10 Reasons You Should Get a Cat DNA Test
Updated on March 26, 2024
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10 Reasons You Should Get a Cat DNA Test

The ten reasons you should get a cat DNA test are:

  1. You can identify your cat’s breed
  2. You can get a better idea of your cat’s health issues
  3. It might be good if you eventually want your cat to breed
  4. It’ll be cool to figure out if they’re related to big cats
  5. You can better understand your cat’s personality
  6. You can make better dietary choices for your cat
  7. It can help you plan your cat’s activities as some breeds tend to like more strenuous exercise while others prefer lounging
  8. You can better plan if you want to bring other pets into your home, as some breeds are less sociable than others
  9. You’ll better understand why your cat looks the way they do
  10. You will be able to assess your cat’s overall genetics and anything they may have inherited

DNA reveals a great deal, whether a sample belongs to a human or an animal. Many cat owners use DNA testing on their pets to learn more about their heritage and health. Because they know that cats are great pets to have, they want to give them the best quality of life possible.

DNA testing provides insight into caring for your pet and understanding its potential risks. It can help reduce health risks once you know what you’re dealing with.

With the continuous evolution of DNA technology, it is now possible for cat owners to know their pet cat’s genetics, history, and DNA information. Basepaws Whole Genome Sequencing (WGS) is a popular cat DNA test.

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Source: Basepaws

Why Should You Get Your Cat’s DNA Tested?

There are a lot of reasons why you should get your cat’s DNA tested. Here are some of them:

1. Identify Your Cat’s Breed

One of the most obvious reasons to have your cat’s DNA tested is to determine its breed. If you purchased a purebred from a breeder, you already know this.

A DNA test confirms your breeder was honest and reputable about breed information. They’re also helpful for other reasons, but as long as you trust your breeder, you aren’t going to learn much in this respect.

Only about ten percent of cats are purebred. The vast majority are mixed breeds, and many were originally strays.

Most people have no idea of their cat’s breed. Categories like American or Domestic Shorthair were developed as a catch-all for domesticated house cats.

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Source: 123rf

If your cat fits into this category, as most do, you’ll learn much from a cat DNA test.

Chances are, somewhere in your cat’s lineage is one or more pure breeds. Knowing this can provide information about your cat’s appearance, personality, and health needs. But keep in mind the mix of breeds affects these things over time.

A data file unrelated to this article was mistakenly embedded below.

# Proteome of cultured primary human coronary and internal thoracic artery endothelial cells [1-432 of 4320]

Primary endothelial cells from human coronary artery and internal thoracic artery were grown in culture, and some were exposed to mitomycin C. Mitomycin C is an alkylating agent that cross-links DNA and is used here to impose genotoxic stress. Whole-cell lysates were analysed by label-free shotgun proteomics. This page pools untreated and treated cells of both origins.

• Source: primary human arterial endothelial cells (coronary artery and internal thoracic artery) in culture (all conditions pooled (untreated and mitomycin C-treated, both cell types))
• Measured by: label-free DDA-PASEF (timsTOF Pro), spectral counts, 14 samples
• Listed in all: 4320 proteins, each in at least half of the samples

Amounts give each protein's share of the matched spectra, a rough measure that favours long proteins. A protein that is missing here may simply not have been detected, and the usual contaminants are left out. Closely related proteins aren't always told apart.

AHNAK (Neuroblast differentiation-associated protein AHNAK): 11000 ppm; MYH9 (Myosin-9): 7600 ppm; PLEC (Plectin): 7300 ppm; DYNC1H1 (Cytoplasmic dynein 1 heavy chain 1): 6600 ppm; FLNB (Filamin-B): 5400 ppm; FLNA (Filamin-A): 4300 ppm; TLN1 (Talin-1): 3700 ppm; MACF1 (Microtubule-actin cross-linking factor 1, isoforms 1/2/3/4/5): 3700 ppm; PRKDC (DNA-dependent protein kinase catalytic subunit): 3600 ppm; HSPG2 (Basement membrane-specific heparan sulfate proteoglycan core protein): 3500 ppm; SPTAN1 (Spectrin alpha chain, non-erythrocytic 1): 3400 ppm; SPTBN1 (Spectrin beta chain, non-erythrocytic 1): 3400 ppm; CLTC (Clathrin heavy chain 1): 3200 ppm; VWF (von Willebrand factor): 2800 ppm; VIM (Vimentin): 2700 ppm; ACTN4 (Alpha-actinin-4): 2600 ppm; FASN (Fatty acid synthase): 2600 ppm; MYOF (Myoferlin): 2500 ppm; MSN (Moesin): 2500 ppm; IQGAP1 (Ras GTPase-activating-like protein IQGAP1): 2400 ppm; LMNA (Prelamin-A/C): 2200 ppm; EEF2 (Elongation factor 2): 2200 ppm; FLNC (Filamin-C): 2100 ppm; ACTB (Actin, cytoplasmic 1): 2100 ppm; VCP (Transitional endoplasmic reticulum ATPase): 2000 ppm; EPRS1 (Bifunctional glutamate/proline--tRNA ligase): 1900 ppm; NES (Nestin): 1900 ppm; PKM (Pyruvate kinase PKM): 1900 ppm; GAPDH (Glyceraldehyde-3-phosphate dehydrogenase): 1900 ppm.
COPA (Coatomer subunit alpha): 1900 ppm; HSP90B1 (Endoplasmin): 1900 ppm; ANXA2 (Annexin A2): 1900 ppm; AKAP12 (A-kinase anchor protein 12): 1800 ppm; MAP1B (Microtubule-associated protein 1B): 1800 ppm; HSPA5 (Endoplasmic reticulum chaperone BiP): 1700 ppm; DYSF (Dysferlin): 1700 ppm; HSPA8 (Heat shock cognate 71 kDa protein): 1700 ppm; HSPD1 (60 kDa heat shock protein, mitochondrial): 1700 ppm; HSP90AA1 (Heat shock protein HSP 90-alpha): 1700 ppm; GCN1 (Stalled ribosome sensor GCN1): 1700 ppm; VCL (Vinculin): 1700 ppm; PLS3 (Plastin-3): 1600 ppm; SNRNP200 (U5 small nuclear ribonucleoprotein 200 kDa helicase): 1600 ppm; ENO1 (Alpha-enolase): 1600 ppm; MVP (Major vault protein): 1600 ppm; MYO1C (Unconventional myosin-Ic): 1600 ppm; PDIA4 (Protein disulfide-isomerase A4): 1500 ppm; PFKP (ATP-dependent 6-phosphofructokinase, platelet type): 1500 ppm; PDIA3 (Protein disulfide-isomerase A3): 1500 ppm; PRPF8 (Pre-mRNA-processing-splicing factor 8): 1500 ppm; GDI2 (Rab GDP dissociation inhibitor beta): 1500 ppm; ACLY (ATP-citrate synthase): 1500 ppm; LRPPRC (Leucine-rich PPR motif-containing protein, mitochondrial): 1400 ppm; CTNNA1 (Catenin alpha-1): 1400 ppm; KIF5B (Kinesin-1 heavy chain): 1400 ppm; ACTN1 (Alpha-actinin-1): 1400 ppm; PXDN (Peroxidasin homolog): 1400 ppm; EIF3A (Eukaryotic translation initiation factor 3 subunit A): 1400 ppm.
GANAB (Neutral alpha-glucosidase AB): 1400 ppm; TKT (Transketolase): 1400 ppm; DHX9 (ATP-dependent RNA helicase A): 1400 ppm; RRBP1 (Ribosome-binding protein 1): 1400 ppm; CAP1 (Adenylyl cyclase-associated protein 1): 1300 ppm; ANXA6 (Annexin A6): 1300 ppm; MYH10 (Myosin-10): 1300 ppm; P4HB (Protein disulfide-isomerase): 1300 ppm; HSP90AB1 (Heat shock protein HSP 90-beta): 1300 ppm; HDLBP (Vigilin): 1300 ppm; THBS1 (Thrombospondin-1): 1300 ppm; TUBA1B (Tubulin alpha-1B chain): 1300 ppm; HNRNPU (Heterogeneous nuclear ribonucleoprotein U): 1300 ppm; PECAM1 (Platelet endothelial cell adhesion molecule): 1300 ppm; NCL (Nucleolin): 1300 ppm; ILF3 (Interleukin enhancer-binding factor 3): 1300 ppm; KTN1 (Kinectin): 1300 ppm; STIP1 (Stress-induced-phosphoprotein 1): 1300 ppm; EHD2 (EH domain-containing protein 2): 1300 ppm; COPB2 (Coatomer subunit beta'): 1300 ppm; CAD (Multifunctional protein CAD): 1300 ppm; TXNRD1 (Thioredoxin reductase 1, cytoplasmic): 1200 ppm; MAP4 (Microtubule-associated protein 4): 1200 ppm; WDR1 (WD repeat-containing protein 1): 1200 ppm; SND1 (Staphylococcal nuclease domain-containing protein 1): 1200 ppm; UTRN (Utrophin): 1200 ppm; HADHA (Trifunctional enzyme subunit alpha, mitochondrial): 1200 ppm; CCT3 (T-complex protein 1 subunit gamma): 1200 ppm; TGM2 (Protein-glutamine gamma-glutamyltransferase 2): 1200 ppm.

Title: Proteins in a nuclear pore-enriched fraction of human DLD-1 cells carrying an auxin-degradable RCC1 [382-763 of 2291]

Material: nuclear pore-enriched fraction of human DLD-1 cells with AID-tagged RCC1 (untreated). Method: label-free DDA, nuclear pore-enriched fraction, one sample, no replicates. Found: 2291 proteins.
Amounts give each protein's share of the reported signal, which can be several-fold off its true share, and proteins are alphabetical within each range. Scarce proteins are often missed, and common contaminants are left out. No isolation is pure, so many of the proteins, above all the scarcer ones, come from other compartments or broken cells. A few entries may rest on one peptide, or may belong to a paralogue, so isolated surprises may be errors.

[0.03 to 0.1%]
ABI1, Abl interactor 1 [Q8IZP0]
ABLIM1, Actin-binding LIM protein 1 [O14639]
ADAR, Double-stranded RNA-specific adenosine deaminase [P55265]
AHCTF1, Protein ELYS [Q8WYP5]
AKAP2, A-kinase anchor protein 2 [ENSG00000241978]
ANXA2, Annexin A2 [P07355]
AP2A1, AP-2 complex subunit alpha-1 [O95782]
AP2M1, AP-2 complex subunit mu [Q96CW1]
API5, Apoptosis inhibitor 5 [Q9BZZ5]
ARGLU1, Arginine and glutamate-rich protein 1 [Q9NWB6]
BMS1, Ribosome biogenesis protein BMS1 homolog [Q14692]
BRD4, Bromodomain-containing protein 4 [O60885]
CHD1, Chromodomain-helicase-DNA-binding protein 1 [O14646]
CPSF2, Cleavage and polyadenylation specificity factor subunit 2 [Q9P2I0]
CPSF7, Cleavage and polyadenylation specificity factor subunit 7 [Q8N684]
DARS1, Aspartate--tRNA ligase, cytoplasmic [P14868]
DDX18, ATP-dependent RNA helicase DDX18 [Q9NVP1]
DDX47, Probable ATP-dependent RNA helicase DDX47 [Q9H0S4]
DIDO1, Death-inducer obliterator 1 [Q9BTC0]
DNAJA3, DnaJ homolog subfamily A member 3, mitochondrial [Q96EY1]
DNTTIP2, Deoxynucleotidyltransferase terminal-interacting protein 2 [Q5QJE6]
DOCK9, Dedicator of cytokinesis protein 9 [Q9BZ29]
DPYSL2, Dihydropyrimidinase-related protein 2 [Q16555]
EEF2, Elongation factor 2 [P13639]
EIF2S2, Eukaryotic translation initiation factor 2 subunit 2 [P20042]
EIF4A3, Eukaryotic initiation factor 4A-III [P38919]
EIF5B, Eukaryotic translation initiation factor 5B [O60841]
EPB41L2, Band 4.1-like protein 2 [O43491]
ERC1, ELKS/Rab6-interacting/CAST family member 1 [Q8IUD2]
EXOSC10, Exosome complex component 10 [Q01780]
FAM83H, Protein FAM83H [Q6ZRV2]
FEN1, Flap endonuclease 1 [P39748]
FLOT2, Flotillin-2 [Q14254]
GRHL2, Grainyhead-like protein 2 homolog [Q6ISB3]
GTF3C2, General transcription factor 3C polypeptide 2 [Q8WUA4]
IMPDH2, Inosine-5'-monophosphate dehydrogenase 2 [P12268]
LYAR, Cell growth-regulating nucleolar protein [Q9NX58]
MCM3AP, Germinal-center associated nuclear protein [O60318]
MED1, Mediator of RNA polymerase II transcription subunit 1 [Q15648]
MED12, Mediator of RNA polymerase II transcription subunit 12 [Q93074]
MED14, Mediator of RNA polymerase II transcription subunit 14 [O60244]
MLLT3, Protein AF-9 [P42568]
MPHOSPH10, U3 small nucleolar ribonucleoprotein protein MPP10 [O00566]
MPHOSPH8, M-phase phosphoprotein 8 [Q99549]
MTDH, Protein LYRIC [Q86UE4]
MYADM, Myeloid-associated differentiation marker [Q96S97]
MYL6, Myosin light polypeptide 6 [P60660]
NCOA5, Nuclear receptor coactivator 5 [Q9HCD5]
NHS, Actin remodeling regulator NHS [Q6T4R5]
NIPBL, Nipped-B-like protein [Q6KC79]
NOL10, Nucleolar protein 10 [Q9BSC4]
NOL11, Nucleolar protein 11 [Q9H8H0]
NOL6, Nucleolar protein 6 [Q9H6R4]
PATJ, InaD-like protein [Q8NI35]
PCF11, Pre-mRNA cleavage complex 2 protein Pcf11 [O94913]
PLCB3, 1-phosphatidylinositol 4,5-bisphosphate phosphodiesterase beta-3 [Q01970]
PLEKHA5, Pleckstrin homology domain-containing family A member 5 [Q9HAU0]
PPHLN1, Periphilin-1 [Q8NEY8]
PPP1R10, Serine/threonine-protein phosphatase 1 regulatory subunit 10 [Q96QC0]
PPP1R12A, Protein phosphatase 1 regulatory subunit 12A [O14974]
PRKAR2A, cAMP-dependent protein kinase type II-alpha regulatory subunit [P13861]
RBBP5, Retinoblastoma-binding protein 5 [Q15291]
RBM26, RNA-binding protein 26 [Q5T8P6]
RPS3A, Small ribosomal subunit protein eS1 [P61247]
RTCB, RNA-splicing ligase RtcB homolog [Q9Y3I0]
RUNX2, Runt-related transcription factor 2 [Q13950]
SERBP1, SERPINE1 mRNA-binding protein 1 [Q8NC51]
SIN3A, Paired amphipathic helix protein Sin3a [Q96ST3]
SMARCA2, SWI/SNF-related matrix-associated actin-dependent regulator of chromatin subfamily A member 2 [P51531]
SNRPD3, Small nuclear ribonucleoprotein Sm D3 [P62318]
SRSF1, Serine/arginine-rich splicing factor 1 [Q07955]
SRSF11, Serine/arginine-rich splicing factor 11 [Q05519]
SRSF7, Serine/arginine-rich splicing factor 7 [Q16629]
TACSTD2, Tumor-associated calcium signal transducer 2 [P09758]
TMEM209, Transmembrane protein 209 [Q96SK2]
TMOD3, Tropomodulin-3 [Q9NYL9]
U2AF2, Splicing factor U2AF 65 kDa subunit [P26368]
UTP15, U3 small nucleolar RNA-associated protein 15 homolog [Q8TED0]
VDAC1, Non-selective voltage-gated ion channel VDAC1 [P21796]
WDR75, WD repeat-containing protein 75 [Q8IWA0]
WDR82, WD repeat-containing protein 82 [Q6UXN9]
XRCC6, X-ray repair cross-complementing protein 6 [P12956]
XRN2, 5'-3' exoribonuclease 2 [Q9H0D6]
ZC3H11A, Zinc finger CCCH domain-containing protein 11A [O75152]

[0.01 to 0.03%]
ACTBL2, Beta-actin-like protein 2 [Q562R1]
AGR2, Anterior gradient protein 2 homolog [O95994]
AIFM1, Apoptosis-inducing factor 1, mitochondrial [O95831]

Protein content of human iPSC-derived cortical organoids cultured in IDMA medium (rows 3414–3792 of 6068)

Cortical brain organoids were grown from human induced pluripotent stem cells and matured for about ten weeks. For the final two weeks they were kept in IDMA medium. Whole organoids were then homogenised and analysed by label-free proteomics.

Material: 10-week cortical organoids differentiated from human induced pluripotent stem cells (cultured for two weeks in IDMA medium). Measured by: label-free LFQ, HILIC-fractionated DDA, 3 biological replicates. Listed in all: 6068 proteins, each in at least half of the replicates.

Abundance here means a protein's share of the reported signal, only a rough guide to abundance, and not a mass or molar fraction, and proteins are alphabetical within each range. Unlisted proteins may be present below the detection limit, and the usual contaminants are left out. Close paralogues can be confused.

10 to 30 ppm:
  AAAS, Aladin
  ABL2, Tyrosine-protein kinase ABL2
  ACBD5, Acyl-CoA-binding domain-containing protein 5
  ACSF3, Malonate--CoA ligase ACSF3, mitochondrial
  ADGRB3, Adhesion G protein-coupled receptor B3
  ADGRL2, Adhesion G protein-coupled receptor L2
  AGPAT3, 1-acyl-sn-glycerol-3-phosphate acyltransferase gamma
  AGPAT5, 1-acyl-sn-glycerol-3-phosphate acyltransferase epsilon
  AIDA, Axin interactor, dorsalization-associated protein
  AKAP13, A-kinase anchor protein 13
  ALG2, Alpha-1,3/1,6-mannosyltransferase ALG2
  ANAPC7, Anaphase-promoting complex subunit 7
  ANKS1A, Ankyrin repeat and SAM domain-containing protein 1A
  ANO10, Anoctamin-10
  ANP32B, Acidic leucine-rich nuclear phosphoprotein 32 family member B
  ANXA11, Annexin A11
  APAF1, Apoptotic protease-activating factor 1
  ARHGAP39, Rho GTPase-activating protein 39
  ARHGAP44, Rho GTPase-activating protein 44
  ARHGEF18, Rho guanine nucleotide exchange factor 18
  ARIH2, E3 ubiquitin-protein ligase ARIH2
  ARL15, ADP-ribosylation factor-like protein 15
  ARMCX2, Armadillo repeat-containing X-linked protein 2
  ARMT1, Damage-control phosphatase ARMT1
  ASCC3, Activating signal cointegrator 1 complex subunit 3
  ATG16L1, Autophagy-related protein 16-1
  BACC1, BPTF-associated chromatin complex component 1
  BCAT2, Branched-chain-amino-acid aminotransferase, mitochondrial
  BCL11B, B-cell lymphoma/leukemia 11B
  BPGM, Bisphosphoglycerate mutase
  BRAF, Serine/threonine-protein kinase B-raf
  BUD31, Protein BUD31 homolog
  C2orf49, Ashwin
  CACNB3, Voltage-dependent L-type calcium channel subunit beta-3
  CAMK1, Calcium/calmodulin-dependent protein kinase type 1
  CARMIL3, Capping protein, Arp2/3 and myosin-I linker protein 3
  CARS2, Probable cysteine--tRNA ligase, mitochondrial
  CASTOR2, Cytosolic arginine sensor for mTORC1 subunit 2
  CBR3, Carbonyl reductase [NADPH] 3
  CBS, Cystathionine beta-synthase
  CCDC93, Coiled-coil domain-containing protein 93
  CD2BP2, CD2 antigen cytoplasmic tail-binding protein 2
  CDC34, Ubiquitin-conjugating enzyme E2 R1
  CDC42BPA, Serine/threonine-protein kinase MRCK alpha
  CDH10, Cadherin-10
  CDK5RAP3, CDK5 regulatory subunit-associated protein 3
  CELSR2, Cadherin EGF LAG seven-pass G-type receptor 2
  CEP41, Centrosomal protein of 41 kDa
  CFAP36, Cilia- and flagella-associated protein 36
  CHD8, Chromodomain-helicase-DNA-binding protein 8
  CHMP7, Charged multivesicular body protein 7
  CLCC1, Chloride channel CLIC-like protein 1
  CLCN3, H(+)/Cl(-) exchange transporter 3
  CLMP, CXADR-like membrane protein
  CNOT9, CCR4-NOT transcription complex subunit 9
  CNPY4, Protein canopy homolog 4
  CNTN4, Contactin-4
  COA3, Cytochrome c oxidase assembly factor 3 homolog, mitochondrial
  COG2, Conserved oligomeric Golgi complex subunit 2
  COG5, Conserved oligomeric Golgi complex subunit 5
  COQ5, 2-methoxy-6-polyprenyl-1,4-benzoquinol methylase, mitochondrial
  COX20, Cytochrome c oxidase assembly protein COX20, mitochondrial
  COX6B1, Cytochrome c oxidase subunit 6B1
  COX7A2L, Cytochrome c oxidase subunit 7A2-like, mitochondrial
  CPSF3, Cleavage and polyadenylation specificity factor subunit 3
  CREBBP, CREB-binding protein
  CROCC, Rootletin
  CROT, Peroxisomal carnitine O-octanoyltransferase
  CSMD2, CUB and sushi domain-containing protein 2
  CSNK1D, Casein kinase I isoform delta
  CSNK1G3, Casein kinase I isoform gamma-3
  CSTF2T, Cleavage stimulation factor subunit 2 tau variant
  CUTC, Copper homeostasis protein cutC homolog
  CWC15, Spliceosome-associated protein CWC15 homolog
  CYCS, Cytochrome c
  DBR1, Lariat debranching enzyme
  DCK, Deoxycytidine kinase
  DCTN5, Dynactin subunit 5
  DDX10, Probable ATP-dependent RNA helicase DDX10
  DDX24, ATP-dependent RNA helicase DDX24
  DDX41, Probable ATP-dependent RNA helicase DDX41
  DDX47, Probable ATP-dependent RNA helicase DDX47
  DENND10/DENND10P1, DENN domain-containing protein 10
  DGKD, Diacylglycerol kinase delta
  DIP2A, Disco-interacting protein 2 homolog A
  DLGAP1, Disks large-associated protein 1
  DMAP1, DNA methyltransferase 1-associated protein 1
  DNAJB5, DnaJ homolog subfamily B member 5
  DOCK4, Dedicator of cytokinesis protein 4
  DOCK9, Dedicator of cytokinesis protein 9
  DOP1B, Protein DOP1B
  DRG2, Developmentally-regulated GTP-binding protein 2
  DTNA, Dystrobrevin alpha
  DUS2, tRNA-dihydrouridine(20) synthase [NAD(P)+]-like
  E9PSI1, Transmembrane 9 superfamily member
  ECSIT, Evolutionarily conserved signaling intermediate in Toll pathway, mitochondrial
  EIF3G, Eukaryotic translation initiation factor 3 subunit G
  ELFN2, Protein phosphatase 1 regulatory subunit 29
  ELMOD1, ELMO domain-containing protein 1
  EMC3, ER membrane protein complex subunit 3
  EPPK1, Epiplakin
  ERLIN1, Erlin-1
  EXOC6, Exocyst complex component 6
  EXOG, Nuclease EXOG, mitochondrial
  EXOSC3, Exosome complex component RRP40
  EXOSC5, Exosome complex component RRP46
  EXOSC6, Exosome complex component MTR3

Your cat might have a “little bit” of a particular breed, but that doesn’t mean he or she carries all of the traits of that cat. And even if a gene is there, it could be counterbalanced by another gene.

Don’t panic if you learn your cat is part of a breed with a particular issue.

2. Identify Your Cat’s Health Issues

As mentioned above, an important issue revealed by cat DNA testing is your cat’s potential health challenges. DNA testing provides specific details about the health risks your cat faces.

Having a genetic link doesn’t mean your cat is guaranteed to suffer a health issue. However, it does mean you can make informed choices about your cat’s health. For example, if your cat is at risk for kidney issues, you’ll know to monitor your cat’s kidney health and anticipate potential problems.

You can make dietary adjustments and use supplements that support kidney health. The same applies to respiratory infections, heart health, skin health, vision health, and more.

Your diet and genetic health decisions can focus on reducing your cat’s risk for their most significant risks. And you’ll know what to watch for, whether it’s heart disease like hypertrophic cardiomyopathy, skin health, or other issues, so you can be proactive if symptoms arise.

3. Breeding

Most people don’t intentionally breed mixed-breed cats, but it helps to have information about their genetic background if you intend to.

This is often more for your peace of mind than mating your cat for financial gain.

Many people with domestic mixed breeds allow their cats to mate so they can continue the line of their family’s cats. Knowing the breeds you’re dealing with helps you make smart decisions about breeding regardless of your plans.